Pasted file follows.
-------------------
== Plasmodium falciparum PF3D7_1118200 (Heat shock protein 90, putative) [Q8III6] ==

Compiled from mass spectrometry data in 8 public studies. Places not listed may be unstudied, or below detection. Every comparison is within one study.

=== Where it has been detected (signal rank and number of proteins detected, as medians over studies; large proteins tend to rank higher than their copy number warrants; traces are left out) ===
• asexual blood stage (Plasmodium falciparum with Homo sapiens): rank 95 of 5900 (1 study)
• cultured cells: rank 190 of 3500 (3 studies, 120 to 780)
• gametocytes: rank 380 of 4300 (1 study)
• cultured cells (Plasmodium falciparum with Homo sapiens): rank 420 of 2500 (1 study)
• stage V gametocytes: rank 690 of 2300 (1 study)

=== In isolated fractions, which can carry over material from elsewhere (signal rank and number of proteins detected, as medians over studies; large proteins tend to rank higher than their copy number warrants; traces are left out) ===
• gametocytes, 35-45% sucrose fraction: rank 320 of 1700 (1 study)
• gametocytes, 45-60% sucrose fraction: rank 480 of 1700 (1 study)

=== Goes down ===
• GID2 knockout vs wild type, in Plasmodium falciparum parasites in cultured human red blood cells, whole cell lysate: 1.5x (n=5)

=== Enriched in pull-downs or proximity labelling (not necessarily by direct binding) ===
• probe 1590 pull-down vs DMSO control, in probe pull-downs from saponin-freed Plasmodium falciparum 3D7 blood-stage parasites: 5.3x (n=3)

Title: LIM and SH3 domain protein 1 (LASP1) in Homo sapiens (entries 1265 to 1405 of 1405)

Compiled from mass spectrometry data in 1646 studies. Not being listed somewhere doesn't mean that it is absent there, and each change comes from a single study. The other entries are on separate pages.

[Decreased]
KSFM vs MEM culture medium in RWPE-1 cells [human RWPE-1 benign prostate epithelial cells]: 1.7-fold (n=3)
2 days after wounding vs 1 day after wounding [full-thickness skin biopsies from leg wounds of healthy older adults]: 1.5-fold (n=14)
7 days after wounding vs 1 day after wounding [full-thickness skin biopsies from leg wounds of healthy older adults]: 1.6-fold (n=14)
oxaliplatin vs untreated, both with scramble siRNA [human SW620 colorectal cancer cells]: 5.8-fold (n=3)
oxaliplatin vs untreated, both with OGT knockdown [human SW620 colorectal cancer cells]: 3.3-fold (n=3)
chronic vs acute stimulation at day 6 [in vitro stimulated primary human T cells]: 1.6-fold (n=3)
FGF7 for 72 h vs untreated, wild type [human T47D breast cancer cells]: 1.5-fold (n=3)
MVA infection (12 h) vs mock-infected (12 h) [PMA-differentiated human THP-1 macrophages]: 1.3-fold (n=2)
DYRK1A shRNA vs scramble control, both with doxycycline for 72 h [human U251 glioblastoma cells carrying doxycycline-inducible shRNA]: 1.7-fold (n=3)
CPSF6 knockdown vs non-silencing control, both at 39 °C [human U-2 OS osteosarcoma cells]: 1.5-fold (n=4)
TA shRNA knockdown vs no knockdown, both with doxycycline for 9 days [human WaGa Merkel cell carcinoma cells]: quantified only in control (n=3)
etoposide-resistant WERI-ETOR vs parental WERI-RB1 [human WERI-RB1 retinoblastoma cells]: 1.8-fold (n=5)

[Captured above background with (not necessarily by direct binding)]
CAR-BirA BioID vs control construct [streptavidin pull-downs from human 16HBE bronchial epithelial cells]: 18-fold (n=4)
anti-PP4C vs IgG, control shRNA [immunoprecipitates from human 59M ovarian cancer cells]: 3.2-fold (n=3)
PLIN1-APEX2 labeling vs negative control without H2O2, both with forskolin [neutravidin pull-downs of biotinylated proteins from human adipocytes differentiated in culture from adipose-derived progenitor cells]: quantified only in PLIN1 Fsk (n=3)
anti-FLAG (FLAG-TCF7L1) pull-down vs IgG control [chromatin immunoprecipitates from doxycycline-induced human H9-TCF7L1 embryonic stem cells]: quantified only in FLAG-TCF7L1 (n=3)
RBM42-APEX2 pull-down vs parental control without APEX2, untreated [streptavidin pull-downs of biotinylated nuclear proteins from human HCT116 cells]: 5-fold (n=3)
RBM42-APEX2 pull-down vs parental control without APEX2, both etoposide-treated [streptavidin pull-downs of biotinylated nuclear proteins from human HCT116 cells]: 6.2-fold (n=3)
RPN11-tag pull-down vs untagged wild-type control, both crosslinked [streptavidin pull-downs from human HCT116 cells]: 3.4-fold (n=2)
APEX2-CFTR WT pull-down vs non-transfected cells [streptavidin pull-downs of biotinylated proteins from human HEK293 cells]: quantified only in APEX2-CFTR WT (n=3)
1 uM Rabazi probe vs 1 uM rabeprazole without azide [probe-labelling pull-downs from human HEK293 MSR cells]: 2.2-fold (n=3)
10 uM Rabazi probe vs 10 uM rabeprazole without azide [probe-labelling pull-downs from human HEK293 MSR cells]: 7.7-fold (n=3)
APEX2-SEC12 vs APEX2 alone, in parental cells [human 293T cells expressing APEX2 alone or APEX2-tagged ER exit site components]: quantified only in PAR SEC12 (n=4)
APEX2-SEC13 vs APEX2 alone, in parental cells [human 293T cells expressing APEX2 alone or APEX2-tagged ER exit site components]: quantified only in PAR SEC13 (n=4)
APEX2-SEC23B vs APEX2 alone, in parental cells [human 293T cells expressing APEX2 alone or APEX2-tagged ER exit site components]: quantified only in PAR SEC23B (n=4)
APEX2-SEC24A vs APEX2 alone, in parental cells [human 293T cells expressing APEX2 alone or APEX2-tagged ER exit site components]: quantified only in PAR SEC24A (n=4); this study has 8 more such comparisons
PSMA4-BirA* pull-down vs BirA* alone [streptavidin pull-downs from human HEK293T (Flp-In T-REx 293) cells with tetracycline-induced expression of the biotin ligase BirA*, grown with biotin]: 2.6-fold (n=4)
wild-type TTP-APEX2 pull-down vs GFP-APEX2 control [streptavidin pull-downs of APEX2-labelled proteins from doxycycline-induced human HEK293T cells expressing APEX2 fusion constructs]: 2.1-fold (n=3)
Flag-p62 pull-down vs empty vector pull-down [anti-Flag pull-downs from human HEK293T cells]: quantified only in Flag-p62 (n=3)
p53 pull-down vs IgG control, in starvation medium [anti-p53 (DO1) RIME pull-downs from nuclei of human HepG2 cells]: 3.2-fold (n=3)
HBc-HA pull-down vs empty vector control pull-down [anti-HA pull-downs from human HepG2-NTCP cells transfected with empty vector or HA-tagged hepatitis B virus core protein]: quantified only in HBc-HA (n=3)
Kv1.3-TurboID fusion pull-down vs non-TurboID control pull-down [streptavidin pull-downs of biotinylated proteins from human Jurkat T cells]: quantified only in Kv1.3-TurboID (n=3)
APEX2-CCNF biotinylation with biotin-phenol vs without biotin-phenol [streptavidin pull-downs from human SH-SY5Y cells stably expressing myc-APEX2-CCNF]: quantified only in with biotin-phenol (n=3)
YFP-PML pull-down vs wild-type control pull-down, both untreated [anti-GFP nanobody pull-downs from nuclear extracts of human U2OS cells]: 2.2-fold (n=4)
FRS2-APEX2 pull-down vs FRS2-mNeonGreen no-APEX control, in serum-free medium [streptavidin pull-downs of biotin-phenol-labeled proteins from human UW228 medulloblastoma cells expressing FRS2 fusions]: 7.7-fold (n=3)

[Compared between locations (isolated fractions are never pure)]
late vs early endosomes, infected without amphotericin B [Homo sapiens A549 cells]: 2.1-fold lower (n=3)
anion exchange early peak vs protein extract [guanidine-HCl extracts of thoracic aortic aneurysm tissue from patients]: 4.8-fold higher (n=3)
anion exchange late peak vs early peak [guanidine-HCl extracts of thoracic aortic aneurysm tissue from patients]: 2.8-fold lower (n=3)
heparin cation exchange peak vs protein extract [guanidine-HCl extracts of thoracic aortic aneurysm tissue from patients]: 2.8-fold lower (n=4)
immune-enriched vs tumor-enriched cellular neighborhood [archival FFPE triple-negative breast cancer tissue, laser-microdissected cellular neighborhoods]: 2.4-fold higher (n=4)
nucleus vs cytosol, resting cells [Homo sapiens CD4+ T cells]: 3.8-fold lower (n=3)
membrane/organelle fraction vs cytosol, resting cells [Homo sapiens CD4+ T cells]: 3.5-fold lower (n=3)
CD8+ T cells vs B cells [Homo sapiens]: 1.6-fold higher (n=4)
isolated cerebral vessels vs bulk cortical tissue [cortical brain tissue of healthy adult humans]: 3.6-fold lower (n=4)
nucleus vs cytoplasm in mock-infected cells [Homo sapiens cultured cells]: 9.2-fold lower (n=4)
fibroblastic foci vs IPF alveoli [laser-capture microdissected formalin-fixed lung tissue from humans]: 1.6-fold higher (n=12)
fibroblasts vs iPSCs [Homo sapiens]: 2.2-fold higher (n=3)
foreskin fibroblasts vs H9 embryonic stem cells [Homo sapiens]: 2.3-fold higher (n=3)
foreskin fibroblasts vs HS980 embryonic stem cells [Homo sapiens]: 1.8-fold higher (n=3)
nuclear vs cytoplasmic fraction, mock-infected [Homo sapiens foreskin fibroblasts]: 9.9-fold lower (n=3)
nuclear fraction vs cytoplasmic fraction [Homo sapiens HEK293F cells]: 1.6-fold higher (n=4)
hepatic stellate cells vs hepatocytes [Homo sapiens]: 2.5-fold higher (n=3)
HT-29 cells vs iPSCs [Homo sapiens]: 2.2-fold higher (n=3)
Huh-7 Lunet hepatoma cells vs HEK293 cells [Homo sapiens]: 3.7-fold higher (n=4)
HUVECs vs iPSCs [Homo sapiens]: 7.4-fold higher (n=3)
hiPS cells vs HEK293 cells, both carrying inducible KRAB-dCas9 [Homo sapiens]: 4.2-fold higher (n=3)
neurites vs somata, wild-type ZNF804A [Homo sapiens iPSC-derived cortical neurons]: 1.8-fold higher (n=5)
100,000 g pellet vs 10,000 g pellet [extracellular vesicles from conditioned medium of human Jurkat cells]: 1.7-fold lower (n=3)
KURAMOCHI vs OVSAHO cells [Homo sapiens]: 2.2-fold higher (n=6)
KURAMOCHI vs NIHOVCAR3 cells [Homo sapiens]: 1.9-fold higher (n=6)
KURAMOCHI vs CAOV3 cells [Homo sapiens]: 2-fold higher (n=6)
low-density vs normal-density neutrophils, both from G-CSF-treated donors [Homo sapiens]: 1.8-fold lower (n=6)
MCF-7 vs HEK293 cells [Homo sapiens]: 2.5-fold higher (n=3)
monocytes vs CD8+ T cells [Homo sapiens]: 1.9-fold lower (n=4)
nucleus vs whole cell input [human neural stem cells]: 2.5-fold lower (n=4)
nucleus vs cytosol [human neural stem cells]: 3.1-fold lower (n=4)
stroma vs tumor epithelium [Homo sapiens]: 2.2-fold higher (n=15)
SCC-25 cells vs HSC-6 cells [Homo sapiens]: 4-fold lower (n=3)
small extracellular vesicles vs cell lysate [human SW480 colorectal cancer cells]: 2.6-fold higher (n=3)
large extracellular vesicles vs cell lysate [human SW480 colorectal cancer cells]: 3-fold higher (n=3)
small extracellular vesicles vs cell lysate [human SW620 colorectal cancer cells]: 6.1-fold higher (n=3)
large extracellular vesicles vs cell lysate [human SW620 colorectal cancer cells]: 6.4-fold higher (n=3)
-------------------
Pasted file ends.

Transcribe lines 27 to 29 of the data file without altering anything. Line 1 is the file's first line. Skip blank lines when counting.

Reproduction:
DYRK1A shRNA vs scramble control, both with doxycycline for 72 h [human U251 glioblastoma cells carrying doxycycline-inducible shRNA]: 1.7-fold (n=3)
CPSF6 knockdown vs non-silencing control, both at 39 °C [human U-2 OS osteosarcoma cells]: 1.5-fold (n=4)
TA shRNA knockdown vs no knockdown, both with doxycycline for 9 days [human WaGa Merkel cell carcinoma cells]: quantified only in control (n=3)